To attract more tourists during the 2010 WSC, Tanzania is competing with other tourist destinations such as Kenya, Zambia, Namibia, etc. Tanzania as tourist destination has to be cost competitive in terms of hotel rates, visa facilitation, ground transportation and of course air transportation. For instance, at the moment direct flights between Tanzania and S. Africa are monopolized by South Africa Airways (SAA) after Air Tanzania suspended operations on the Dar ES Salaam-Johannesburg route in November 2008. Because of the SAA monopoly the airfares between Tanzania and S. Africa are currently on the high side, a factor that may affect adversely the competitiveness of Tanzania in the eyes of the tourist-cum-soccer fans. Let us also remember that there are local soccer fans who will be flying to S. Africa during this period and this will obviously push up the demand for air transport.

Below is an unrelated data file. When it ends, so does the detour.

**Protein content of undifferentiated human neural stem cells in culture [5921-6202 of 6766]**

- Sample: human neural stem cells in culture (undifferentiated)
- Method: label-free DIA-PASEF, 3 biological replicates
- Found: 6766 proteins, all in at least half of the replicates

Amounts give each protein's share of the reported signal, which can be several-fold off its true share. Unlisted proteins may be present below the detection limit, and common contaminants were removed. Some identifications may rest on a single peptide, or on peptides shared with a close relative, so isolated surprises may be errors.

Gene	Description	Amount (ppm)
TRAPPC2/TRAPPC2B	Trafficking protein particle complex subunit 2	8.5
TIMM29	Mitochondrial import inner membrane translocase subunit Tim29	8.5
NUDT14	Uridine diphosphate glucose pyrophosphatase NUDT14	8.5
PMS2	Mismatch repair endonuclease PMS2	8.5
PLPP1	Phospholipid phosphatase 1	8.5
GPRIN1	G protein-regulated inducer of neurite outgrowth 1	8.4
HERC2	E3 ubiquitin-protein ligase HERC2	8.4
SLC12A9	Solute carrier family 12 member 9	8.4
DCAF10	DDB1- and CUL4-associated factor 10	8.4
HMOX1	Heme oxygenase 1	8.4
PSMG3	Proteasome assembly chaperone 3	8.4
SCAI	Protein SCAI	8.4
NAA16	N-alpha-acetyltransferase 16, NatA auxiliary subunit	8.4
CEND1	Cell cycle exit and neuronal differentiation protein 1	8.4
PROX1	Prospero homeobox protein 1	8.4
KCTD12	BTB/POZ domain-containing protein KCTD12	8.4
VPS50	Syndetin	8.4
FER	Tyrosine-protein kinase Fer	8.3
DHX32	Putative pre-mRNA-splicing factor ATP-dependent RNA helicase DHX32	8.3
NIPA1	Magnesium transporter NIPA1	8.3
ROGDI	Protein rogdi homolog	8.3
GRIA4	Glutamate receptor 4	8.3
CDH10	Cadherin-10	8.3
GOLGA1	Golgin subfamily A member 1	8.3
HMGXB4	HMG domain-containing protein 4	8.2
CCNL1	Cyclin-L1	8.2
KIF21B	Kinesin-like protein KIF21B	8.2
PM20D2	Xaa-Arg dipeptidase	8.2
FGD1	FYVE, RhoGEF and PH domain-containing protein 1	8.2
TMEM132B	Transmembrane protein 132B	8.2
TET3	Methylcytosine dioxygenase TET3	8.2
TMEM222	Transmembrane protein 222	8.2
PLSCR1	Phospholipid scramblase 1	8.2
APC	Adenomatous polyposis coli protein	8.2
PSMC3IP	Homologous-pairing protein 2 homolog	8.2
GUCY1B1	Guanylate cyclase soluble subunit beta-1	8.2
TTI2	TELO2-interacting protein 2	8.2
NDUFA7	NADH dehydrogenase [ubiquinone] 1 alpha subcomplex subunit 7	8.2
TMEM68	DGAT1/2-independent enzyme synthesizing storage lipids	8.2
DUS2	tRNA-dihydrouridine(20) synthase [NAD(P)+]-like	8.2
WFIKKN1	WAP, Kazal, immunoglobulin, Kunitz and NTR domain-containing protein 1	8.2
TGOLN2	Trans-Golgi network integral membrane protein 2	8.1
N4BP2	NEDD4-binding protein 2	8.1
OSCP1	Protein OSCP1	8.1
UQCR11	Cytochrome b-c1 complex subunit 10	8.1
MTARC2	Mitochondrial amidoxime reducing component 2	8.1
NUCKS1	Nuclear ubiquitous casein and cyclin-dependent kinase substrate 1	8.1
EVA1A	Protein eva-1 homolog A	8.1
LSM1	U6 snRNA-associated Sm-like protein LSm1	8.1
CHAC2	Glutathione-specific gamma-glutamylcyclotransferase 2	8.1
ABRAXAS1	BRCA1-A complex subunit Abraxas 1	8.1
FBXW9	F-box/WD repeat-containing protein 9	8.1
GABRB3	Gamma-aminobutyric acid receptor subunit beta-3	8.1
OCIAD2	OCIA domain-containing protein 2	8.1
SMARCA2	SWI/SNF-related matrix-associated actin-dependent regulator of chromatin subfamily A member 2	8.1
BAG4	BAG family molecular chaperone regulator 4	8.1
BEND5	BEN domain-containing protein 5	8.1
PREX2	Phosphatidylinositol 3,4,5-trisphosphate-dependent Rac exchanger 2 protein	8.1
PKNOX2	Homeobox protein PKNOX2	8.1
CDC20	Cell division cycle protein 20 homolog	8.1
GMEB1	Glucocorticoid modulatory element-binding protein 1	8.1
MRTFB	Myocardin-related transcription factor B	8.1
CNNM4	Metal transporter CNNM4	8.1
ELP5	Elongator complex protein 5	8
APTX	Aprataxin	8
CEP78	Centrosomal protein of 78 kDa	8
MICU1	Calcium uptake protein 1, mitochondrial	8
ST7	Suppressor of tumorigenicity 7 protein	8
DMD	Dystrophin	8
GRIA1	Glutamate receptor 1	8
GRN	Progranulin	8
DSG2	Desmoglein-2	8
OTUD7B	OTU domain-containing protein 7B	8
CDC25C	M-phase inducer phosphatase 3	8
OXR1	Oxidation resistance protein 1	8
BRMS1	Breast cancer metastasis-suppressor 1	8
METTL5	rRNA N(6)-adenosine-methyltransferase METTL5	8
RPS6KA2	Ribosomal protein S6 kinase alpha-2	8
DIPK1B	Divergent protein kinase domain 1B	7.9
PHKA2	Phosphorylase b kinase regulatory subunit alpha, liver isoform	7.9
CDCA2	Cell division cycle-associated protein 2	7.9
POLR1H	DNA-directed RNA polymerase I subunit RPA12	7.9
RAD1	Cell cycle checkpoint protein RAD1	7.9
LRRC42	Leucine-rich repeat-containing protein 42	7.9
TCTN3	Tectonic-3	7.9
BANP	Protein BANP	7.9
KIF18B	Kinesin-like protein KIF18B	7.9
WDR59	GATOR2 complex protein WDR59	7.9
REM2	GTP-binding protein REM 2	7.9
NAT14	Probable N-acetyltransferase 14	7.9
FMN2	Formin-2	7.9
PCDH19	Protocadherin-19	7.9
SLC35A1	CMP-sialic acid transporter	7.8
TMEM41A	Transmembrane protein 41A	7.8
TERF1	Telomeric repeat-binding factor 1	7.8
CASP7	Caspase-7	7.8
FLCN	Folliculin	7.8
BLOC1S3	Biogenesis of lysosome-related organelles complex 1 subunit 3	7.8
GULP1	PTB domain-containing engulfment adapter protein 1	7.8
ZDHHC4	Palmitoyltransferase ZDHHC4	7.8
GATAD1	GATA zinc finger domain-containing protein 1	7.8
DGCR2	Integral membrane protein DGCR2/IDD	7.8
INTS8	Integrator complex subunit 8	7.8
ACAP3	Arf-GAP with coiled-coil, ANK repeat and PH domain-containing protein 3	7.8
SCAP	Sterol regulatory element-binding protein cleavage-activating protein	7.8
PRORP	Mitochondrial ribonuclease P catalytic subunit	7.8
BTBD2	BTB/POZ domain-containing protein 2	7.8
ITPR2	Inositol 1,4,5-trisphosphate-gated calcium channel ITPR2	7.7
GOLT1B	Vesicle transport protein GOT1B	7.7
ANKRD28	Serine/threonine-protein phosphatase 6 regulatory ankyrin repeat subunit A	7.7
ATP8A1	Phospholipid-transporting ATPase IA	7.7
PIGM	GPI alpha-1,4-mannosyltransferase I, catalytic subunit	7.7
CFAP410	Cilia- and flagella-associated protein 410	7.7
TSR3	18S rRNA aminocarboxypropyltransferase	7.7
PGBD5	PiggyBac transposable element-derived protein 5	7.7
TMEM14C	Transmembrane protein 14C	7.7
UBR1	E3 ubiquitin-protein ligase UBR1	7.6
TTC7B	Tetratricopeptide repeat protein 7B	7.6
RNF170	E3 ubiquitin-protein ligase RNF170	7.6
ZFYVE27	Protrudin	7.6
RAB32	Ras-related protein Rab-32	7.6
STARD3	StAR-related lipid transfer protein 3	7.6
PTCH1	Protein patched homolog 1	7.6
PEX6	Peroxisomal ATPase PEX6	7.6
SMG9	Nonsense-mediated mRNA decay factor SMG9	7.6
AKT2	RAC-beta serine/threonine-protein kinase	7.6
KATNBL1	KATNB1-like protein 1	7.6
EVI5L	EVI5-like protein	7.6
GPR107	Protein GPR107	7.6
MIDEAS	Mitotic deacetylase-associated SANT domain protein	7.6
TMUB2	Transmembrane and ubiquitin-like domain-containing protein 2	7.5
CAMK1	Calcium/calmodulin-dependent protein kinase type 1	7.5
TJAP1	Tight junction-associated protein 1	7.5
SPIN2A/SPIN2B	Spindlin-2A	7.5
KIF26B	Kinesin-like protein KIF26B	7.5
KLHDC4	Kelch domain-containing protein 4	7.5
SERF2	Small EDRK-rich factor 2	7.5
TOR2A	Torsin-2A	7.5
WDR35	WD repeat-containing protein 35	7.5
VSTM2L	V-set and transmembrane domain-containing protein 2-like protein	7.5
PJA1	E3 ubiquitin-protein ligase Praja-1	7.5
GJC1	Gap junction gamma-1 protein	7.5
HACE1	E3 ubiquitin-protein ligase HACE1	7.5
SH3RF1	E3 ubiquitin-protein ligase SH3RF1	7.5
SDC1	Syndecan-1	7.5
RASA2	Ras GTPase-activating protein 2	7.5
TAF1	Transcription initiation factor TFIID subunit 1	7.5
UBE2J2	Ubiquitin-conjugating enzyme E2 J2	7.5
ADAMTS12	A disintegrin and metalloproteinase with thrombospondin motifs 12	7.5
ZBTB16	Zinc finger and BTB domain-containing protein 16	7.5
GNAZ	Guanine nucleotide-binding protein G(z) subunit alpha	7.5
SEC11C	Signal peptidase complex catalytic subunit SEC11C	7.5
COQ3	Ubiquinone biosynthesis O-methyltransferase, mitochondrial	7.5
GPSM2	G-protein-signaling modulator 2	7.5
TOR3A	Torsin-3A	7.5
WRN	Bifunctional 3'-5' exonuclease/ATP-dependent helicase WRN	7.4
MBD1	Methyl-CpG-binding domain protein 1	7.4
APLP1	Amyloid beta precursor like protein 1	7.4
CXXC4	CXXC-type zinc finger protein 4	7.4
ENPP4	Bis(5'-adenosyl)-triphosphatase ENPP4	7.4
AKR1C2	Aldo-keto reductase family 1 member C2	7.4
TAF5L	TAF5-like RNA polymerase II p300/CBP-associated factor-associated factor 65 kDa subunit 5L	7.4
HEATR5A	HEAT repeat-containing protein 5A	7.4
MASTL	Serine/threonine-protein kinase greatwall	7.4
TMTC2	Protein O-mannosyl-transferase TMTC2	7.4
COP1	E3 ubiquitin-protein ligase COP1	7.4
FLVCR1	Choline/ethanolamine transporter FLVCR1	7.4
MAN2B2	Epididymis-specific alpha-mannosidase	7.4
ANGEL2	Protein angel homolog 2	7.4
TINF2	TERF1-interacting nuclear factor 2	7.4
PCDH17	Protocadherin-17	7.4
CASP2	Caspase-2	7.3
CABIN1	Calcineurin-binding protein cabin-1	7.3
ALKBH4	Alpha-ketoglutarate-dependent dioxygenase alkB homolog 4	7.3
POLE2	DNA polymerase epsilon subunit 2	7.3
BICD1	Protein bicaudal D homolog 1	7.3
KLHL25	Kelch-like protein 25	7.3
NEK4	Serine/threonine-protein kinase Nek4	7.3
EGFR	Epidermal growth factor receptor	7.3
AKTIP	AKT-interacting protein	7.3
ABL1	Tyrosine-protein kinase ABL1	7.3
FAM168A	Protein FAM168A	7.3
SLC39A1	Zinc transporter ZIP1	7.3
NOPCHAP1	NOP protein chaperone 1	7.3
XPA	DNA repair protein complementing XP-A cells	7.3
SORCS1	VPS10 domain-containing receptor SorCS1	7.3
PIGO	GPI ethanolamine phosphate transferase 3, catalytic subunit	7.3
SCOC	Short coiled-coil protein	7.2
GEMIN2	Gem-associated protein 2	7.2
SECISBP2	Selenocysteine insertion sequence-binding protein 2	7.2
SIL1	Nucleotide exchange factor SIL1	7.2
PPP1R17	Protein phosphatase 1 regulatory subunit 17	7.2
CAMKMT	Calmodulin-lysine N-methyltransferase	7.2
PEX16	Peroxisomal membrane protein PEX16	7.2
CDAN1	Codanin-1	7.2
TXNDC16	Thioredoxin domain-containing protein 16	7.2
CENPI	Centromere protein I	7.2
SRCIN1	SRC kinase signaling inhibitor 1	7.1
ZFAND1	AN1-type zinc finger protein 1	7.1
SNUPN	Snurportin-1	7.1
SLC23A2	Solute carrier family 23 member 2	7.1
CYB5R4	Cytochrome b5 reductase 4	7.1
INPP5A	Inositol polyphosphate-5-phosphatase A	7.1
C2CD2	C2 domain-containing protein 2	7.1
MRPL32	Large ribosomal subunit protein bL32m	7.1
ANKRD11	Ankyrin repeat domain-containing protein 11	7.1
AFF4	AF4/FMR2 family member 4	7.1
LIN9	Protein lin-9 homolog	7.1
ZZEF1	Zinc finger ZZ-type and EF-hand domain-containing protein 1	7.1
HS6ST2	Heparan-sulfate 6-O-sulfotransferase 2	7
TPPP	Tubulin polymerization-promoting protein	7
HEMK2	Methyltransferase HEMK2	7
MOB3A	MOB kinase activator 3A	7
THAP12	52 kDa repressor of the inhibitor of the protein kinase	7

It is because of this need that the writer is of the strong view that airline representation at the local WSC Task Force is vital to try and see how local airlines can be assisted by the government to re-launch the Dar Es Salaam-Johannesburg route (even for a brief period) to cater for the expected increase in demand and eventually bring down the airfares to competitive levels. Short of this, air travellers will be at the mercy of SAA and this could be a turn off to potential travellers. Equally important is to plan for a surge in demand of air services in the domestic networks by various airline stakeholders during this period. As for TTB this is the right time for the road show in S. Africa to showcase Tanzanias tourism potential to the world at a one stop centre.